Concepts and the Frequency Domain
A signal can be viewed from two different standpoints:

The frequency domain

The time domain
In astronomy the frequency domain is perhaps the most familiar,
because a spectrometer, e.g. a prism or a diffraction grating, splits light
into its component color or frequencies and permits us to record
its spectral content. This is like the trace on a spectrum analyzer, where
the horizontal deflection is the frequency variable and the vertical deflection
is the signals amplitude at that frequency.
In the lab we are also familiar with the time domain. This is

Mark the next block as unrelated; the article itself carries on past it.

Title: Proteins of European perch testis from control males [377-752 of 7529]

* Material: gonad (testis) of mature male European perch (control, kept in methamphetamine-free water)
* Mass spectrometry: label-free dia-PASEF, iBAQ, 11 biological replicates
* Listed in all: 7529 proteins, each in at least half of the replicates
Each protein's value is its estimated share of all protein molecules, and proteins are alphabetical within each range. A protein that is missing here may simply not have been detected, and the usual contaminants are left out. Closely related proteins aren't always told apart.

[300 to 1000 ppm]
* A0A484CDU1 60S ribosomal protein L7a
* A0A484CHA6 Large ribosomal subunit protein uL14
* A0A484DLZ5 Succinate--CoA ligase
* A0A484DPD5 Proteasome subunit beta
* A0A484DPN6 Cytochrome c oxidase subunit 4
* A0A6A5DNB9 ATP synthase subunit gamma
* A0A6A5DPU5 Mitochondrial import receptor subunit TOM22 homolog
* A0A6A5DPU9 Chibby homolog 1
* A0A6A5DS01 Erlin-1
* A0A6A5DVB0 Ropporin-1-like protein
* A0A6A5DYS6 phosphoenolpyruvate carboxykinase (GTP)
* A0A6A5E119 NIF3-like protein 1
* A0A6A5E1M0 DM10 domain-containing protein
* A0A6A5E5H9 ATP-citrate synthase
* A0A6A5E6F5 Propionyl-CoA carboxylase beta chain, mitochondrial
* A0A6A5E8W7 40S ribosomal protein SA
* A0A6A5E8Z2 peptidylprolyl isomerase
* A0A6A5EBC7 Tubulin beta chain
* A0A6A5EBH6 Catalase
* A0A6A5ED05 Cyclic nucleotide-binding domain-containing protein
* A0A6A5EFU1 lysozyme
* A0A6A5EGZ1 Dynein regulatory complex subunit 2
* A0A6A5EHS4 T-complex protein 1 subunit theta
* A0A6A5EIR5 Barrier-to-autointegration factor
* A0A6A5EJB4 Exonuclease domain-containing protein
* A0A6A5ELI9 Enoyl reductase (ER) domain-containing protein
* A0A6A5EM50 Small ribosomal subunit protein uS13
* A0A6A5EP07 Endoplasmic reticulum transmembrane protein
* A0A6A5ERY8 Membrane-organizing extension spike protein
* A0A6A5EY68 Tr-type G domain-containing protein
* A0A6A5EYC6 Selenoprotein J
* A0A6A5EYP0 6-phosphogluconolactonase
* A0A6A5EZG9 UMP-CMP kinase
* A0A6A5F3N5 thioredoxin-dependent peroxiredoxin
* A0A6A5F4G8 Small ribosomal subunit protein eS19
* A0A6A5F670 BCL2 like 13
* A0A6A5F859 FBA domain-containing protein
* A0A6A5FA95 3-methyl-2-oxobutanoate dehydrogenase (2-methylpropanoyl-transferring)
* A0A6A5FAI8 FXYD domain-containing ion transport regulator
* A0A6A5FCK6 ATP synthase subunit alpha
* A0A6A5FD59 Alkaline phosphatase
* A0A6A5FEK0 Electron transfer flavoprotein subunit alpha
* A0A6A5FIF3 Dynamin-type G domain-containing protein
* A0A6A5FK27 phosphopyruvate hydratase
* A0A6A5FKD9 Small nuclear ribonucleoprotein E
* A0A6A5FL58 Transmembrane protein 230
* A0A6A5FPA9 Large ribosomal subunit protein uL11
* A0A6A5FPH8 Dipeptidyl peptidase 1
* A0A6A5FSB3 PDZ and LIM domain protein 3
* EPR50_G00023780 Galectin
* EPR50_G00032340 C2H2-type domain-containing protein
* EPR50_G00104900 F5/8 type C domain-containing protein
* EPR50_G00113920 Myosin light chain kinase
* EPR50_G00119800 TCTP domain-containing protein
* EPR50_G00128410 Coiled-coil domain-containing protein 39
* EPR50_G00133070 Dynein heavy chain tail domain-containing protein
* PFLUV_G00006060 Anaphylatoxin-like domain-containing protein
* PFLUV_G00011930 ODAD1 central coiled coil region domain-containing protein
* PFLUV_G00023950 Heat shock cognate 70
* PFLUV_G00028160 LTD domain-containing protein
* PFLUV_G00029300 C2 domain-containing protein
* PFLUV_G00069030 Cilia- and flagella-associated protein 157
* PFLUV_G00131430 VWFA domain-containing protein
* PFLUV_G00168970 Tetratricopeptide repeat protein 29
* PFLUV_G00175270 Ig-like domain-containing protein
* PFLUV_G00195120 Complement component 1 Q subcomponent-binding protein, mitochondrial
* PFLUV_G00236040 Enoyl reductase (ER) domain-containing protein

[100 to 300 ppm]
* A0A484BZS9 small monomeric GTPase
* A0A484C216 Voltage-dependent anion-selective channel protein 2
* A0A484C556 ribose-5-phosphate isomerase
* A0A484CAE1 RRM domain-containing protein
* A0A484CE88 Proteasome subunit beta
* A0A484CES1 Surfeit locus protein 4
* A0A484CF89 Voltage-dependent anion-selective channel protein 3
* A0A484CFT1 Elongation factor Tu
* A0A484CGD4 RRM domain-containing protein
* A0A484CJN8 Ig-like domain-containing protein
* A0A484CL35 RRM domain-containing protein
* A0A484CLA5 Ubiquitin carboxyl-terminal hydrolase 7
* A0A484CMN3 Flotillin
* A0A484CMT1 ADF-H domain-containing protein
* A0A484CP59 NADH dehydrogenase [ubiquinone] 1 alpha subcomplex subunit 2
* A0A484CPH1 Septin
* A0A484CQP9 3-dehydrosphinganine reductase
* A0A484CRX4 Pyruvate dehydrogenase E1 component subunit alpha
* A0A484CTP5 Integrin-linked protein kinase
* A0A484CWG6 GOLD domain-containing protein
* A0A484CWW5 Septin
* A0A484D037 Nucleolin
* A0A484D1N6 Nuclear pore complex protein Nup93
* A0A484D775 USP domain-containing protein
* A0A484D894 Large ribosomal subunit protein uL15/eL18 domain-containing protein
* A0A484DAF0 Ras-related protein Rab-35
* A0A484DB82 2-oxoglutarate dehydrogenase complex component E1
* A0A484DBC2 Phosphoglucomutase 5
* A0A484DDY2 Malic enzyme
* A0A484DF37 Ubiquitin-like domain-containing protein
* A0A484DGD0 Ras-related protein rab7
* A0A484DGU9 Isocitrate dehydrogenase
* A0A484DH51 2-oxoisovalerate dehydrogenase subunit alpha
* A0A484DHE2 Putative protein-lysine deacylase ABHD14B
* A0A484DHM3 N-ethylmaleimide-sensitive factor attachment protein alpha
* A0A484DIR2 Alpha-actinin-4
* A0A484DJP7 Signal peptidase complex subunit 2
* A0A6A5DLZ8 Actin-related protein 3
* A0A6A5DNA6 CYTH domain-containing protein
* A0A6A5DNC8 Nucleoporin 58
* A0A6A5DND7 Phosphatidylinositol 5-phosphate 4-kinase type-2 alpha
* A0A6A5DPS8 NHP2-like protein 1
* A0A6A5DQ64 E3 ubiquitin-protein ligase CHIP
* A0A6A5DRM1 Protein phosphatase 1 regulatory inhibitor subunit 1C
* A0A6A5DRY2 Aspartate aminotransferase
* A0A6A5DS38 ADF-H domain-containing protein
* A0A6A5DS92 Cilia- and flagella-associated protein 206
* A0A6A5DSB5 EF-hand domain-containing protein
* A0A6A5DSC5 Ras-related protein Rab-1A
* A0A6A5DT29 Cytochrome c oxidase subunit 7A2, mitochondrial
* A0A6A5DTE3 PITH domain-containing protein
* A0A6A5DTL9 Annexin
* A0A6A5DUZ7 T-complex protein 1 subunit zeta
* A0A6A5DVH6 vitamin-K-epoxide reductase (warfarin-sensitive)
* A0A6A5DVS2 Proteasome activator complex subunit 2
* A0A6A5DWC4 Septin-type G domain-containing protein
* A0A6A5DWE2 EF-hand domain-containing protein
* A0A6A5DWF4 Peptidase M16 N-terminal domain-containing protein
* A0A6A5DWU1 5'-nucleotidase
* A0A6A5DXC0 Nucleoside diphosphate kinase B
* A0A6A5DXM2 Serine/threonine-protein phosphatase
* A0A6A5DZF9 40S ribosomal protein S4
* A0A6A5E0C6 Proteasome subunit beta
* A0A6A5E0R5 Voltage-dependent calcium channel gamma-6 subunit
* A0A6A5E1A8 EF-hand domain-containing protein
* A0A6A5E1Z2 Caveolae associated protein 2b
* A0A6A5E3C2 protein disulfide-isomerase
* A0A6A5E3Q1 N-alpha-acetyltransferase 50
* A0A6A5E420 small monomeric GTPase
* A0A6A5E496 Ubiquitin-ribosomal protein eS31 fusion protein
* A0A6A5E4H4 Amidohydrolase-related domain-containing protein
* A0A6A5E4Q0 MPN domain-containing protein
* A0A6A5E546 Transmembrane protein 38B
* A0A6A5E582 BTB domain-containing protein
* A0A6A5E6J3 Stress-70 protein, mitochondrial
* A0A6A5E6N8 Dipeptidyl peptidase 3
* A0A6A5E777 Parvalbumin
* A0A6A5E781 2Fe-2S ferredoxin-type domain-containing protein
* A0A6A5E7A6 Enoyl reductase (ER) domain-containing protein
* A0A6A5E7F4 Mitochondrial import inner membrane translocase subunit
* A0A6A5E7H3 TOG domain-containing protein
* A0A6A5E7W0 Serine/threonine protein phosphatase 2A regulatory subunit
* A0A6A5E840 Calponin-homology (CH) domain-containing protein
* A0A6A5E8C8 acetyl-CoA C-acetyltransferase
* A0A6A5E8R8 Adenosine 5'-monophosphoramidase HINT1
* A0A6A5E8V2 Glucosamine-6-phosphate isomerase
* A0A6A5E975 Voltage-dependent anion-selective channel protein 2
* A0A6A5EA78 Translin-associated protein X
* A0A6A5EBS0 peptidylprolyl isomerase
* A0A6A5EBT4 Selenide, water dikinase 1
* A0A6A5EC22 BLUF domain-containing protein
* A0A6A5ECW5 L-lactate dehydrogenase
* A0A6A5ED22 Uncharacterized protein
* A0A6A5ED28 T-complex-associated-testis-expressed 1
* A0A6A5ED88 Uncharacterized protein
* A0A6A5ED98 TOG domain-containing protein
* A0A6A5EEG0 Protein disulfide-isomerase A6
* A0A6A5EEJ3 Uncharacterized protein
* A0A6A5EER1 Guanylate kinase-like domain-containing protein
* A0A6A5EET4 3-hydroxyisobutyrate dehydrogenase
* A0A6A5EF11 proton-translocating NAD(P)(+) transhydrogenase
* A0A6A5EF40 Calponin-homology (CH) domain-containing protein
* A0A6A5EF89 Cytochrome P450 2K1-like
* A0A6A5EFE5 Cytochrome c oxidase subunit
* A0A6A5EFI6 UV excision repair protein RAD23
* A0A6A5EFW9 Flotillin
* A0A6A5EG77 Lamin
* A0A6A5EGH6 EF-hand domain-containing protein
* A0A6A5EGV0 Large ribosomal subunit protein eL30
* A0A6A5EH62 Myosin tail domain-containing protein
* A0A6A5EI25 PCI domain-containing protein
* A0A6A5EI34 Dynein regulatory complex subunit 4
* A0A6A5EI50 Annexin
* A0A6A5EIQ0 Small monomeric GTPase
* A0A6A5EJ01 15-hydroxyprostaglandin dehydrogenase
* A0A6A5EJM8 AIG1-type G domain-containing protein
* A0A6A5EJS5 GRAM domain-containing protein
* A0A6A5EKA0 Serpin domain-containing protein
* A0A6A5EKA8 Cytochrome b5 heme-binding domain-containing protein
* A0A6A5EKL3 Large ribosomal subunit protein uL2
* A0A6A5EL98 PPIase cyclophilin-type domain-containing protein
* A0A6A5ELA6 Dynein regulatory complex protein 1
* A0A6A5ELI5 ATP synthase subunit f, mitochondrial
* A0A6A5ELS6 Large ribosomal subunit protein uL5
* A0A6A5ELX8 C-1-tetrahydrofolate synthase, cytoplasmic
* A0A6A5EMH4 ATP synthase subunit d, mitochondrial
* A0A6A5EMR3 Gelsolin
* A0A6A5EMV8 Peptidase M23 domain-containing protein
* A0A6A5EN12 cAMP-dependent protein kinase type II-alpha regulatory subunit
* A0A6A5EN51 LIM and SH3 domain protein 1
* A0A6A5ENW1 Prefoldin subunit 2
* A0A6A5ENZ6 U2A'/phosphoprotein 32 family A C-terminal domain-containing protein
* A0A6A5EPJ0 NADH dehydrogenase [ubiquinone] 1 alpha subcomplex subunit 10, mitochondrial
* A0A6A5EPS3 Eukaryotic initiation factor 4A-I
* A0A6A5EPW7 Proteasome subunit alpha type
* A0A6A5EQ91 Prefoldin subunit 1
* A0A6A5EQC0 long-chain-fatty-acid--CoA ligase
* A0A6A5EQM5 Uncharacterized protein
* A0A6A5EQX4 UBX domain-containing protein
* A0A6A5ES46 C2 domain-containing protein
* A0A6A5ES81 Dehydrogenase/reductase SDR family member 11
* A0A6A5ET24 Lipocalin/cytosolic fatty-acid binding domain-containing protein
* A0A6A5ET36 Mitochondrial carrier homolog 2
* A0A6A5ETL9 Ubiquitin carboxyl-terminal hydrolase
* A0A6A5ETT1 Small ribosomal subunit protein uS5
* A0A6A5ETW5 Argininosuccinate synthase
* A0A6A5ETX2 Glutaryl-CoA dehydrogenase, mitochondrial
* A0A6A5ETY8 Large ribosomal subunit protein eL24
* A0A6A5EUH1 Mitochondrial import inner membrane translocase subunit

like the trace on an oscilloscope where the vertical deflection is the
signals amplitude, and the horizontal deflection is the time variable.
Any signal can be fully described in either of these domains. We can
go between the two by using a tool called the Fourier transform.
Why the frequency domain ?
Depending on what we want to do with the signal, one domain tends to be
more useful than the other, so rather than getting tied up in mathematics
with a time domain signal we might convert it to the frequency domain where
the mathematics are simpler.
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